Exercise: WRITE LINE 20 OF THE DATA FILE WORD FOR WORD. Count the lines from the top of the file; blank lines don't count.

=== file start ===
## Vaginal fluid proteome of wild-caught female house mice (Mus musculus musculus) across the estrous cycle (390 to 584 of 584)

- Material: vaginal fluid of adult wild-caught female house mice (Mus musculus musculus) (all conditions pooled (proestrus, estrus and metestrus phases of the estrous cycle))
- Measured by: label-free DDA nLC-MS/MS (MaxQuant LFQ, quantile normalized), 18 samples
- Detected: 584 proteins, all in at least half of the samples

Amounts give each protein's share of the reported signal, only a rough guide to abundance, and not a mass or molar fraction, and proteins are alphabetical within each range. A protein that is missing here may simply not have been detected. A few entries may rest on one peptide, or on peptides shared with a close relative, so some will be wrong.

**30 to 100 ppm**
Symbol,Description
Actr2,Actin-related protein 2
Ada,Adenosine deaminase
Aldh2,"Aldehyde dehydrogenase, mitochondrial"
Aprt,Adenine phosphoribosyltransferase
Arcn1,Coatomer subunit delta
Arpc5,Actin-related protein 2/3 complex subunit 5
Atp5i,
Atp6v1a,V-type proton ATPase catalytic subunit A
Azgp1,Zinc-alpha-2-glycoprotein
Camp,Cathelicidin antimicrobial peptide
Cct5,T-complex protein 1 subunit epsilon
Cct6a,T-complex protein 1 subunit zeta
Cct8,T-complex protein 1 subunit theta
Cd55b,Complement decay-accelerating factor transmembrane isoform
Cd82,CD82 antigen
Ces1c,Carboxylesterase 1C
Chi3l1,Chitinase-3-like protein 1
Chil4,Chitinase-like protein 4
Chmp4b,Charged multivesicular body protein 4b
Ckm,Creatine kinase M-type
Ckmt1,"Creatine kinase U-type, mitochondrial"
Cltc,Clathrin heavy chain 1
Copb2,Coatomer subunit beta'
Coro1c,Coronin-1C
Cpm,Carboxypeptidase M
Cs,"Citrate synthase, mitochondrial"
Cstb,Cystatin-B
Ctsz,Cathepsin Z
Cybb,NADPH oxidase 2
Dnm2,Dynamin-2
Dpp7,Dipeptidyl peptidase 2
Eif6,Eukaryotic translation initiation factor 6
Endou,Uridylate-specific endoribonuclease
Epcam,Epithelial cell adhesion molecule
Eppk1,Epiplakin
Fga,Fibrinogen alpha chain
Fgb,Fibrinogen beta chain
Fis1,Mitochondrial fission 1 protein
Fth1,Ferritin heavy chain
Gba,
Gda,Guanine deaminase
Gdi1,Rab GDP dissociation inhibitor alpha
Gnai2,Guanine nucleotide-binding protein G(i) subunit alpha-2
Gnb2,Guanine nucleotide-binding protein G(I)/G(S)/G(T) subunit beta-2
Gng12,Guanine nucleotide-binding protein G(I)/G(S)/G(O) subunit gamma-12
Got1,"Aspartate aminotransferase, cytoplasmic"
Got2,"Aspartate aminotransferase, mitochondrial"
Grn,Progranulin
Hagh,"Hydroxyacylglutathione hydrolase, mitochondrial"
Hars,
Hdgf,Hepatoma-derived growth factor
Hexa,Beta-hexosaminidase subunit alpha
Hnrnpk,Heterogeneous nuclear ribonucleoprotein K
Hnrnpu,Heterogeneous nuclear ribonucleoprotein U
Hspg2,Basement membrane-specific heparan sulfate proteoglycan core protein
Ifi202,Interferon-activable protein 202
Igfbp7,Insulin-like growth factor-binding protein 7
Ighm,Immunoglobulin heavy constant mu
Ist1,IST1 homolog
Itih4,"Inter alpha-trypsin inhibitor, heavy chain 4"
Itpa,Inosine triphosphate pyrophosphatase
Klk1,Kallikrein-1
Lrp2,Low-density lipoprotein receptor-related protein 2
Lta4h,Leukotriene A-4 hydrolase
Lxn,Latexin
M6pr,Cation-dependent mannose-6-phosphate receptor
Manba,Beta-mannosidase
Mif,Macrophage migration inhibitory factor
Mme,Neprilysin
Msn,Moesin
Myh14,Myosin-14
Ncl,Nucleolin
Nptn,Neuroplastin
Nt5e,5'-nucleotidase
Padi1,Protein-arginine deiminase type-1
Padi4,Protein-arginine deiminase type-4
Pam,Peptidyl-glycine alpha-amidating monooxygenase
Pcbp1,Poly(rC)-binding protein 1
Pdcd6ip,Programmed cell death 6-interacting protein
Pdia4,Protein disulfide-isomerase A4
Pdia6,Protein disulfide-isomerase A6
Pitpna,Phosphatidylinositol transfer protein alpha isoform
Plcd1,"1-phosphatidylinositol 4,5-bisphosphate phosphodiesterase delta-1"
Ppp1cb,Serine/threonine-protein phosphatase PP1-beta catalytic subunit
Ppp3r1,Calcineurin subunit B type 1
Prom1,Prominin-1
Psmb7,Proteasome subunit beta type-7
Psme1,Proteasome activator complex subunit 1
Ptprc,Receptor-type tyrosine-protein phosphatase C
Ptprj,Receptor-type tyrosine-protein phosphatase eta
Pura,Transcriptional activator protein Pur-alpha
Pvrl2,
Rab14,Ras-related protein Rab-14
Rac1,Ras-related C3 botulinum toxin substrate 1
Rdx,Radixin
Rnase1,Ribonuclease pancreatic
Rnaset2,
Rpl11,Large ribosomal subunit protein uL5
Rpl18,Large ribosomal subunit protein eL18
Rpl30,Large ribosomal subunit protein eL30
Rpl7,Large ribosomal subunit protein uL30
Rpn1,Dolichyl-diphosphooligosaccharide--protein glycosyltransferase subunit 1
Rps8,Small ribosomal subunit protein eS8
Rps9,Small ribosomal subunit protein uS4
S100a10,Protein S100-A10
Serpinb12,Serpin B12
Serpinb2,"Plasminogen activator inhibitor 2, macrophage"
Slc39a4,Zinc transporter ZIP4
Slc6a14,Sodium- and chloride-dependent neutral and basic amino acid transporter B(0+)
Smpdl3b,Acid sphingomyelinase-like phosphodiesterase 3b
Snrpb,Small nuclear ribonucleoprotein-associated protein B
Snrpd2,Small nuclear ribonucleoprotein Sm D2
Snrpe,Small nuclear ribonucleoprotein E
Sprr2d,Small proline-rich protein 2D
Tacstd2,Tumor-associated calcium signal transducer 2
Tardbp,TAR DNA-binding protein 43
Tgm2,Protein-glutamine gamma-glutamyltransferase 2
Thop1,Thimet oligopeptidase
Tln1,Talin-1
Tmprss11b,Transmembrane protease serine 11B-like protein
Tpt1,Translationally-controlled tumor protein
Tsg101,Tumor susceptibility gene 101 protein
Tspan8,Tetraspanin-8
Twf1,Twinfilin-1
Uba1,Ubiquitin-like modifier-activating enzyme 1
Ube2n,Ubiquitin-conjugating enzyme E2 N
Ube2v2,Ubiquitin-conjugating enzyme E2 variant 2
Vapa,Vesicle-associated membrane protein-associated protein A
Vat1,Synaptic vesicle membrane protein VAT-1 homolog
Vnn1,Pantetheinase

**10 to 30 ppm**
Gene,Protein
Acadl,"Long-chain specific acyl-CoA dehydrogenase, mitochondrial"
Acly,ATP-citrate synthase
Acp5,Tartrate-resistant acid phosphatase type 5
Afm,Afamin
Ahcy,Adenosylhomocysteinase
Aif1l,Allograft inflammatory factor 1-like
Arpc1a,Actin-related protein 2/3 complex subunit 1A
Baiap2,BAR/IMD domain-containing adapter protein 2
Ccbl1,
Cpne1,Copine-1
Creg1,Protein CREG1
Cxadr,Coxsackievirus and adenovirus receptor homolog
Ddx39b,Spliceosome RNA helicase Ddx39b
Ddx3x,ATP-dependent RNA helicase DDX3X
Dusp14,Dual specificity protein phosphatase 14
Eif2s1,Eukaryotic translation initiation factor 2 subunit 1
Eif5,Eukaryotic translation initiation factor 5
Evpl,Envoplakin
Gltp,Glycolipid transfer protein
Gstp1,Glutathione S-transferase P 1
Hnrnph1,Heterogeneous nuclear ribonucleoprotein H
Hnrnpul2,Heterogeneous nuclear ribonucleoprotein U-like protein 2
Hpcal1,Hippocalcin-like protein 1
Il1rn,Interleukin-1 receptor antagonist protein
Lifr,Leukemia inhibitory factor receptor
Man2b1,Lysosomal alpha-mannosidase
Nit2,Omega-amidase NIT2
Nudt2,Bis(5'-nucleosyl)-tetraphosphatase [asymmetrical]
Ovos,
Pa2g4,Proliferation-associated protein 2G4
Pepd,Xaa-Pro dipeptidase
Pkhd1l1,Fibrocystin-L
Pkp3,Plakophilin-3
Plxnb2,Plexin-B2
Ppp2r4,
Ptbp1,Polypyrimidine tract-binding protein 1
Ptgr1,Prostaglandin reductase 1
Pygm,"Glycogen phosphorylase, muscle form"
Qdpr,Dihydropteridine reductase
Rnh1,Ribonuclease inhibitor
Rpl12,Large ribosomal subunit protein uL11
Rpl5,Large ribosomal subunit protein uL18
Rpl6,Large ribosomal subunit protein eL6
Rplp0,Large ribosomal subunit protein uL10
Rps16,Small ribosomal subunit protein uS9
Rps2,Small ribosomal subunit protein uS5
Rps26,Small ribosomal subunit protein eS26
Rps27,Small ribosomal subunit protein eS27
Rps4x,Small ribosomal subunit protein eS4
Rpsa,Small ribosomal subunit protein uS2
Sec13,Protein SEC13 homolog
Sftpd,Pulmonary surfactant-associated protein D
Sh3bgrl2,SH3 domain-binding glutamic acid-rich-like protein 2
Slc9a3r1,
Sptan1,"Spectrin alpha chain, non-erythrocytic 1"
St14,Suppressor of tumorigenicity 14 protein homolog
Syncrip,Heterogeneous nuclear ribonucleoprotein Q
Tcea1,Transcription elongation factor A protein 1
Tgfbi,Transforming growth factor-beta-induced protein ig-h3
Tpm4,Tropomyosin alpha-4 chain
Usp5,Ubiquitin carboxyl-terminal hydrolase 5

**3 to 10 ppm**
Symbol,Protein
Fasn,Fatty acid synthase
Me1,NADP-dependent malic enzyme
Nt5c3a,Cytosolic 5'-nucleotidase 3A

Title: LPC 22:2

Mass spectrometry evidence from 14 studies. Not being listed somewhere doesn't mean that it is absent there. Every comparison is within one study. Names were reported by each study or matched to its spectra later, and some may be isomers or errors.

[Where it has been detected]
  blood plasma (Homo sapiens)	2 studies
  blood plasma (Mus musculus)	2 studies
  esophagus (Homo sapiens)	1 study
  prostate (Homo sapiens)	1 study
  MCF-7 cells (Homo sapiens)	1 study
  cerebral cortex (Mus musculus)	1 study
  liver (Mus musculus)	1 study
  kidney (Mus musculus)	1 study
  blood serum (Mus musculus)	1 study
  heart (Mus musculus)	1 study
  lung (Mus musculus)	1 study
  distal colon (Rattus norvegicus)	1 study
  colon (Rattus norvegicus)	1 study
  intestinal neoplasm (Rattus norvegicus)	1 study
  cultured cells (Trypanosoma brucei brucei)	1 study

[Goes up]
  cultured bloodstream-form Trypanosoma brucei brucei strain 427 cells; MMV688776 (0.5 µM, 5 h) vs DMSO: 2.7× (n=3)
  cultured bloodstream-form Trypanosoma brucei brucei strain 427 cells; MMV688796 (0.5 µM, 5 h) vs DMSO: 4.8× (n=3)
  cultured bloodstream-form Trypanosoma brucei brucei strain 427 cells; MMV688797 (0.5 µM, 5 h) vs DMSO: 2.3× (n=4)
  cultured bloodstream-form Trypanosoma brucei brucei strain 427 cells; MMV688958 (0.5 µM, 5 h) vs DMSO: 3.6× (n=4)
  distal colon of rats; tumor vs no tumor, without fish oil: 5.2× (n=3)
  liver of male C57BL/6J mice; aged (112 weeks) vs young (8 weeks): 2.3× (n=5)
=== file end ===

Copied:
Cct8,T-complex protein 1 subunit theta